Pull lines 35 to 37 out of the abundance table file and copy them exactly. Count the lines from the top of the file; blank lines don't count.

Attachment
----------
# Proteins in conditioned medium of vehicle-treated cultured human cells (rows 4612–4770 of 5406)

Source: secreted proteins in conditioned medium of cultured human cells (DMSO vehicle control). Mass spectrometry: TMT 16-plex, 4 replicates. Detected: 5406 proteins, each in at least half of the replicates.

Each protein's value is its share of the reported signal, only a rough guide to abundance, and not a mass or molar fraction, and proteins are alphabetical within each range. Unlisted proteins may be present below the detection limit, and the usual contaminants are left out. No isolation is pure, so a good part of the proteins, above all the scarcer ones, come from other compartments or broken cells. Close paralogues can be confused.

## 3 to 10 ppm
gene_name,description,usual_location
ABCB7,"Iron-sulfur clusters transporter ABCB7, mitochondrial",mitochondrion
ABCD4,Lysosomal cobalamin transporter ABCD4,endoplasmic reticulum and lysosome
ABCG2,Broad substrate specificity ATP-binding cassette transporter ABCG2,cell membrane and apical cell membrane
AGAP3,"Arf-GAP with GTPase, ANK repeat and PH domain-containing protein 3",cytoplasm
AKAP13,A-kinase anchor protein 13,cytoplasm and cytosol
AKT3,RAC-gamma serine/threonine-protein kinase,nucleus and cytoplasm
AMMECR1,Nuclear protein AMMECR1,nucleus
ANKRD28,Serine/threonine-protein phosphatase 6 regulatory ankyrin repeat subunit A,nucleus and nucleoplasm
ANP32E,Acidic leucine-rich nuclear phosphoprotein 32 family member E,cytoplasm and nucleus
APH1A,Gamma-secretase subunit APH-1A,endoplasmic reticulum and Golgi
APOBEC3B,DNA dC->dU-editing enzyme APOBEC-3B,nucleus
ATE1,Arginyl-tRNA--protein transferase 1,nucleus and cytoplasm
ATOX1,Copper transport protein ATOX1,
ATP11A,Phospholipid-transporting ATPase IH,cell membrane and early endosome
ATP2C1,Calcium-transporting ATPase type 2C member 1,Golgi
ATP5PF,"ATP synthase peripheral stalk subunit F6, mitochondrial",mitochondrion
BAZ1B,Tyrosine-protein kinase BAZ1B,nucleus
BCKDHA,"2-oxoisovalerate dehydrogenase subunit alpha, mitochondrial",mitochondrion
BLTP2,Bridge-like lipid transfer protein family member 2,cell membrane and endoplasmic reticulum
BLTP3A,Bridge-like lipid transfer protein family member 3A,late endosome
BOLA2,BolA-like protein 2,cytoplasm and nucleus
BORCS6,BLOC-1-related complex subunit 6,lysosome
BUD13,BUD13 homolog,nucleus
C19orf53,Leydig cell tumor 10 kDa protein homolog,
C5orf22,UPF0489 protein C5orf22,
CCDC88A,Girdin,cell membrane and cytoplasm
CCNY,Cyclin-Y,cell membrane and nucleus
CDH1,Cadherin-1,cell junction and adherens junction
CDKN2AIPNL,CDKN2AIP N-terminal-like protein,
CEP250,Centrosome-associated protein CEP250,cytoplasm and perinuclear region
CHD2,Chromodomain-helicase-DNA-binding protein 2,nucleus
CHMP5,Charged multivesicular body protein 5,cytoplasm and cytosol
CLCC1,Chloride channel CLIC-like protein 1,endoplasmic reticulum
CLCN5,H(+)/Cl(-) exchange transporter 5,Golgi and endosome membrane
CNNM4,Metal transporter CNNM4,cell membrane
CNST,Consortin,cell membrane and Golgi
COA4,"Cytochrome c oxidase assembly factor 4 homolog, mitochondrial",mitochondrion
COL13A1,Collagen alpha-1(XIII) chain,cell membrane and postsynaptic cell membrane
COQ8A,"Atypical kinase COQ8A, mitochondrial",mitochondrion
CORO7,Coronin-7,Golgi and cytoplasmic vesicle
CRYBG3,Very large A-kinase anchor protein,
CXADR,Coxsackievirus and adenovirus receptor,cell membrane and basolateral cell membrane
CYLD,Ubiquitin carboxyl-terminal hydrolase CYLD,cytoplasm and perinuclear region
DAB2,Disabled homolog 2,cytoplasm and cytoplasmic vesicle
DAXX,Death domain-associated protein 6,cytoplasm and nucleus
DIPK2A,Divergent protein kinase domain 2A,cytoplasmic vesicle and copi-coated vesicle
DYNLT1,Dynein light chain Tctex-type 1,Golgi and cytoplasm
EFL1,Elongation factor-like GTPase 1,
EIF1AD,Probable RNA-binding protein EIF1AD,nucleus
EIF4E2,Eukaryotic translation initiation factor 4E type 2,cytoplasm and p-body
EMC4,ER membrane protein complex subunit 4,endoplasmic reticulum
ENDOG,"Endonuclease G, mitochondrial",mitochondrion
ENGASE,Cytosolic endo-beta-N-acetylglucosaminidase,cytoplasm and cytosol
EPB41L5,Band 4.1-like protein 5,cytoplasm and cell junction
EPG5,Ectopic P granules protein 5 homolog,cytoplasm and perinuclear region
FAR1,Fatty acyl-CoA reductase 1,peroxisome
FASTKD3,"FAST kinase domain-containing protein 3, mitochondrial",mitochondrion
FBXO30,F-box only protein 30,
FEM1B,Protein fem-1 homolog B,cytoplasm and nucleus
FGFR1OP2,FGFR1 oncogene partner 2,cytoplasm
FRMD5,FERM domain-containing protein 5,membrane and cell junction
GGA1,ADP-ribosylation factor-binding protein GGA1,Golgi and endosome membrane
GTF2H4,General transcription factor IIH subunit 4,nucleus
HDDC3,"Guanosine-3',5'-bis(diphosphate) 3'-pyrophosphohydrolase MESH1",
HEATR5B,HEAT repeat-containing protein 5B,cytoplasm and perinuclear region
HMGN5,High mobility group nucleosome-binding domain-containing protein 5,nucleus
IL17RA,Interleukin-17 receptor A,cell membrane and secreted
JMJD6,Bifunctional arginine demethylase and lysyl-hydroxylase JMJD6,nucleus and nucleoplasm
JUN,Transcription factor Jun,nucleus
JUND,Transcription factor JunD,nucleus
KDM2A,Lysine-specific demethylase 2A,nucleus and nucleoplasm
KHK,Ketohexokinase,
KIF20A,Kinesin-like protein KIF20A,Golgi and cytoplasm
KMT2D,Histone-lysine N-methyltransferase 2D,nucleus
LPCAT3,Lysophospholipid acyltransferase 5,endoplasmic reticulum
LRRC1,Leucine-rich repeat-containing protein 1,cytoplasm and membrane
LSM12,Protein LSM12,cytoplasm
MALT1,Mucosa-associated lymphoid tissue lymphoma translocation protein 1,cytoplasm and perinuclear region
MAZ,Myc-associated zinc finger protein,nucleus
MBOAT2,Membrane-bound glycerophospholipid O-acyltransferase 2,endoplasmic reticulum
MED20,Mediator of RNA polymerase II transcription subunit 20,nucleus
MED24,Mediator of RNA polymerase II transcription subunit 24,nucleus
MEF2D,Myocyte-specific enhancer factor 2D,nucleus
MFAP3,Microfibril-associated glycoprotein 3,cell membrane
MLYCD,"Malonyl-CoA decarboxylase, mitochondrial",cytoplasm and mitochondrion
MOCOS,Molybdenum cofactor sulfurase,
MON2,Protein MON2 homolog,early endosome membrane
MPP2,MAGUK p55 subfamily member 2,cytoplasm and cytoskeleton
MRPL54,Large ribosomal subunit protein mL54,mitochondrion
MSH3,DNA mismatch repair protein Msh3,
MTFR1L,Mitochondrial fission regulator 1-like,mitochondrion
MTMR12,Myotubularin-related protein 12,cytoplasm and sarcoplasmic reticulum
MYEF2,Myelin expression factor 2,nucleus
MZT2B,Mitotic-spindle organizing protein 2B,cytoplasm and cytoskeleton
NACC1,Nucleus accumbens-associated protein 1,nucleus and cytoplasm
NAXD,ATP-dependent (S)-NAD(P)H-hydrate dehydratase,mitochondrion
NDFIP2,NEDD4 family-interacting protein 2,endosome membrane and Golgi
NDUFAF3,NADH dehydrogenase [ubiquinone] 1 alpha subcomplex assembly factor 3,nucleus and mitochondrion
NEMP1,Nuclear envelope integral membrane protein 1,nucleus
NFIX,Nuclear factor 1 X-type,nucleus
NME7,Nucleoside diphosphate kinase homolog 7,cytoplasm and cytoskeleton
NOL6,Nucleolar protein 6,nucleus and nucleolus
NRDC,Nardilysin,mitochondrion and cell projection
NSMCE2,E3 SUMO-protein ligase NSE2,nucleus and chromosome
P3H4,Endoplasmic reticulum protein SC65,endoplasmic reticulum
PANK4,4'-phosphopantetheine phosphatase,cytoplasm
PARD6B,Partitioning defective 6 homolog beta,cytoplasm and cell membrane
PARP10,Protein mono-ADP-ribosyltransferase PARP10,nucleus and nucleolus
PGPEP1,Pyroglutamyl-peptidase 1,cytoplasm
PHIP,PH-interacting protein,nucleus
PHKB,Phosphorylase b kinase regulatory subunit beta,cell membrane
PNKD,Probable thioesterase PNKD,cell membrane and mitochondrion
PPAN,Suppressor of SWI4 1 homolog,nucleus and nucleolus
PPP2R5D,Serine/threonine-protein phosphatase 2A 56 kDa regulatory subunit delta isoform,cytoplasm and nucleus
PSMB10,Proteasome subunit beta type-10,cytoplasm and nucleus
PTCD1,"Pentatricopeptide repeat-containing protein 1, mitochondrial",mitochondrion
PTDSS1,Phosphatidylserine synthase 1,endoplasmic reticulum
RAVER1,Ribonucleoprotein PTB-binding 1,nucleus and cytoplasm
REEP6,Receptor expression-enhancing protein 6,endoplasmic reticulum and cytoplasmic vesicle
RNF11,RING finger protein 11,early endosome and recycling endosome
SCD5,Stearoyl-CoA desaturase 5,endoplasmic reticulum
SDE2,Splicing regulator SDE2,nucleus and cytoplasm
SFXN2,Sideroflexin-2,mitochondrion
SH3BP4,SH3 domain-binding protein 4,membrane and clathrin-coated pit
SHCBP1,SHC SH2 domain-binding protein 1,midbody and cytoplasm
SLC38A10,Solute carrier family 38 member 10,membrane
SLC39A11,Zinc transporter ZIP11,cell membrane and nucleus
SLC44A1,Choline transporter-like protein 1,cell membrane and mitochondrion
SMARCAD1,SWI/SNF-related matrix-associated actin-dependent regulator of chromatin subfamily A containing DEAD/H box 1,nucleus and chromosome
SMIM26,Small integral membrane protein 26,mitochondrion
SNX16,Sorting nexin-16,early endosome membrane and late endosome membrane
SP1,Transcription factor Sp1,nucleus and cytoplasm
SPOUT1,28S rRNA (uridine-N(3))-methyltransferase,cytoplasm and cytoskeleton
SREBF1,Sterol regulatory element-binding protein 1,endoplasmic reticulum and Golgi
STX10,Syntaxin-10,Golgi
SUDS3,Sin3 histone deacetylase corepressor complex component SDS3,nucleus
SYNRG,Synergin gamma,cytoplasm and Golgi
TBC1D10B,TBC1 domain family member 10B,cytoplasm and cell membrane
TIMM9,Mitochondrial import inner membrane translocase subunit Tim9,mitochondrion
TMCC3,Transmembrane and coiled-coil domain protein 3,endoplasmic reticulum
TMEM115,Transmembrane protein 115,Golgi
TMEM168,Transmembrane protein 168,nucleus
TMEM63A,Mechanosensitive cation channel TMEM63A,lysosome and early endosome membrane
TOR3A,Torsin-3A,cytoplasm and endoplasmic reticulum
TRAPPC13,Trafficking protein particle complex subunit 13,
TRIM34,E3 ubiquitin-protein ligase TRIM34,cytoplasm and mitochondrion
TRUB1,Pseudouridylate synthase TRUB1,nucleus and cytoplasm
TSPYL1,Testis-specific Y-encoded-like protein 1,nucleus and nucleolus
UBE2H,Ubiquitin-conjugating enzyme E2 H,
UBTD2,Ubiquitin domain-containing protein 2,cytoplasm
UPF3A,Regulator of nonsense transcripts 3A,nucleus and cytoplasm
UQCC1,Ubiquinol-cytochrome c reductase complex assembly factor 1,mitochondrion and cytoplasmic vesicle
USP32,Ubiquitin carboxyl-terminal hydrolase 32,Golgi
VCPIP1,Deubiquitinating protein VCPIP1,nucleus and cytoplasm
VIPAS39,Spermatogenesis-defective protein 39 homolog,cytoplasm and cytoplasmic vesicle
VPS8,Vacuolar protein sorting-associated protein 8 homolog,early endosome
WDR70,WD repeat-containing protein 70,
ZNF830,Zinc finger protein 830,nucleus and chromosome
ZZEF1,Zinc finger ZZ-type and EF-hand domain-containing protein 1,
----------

CEP250,Centrosome-associated protein CEP250,cytoplasm and perinuclear region
CHD2,Chromodomain-helicase-DNA-binding protein 2,nucleus
CHMP5,Charged multivesicular body protein 5,cytoplasm and cytosol